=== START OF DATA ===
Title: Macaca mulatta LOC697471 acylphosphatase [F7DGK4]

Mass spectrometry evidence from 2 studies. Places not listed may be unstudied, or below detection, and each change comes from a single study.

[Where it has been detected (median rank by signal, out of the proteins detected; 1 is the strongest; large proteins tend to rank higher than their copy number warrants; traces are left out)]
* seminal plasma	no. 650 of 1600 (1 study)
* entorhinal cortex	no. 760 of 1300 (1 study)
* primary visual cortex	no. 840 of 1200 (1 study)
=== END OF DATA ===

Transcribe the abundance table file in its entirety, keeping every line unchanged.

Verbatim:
Title: Macaca mulatta LOC697471 acylphosphatase [F7DGK4]

Mass spectrometry evidence from 2 studies. Places not listed may be unstudied, or below detection, and each change comes from a single study.

[Where it has been detected (median rank by signal, out of the proteins detected; 1 is the strongest; large proteins tend to rank higher than their copy number warrants; traces are left out)]
* seminal plasma	no. 650 of 1600 (1 study)
* entorhinal cortex	no. 760 of 1300 (1 study)
* primary visual cortex	no. 840 of 1200 (1 study)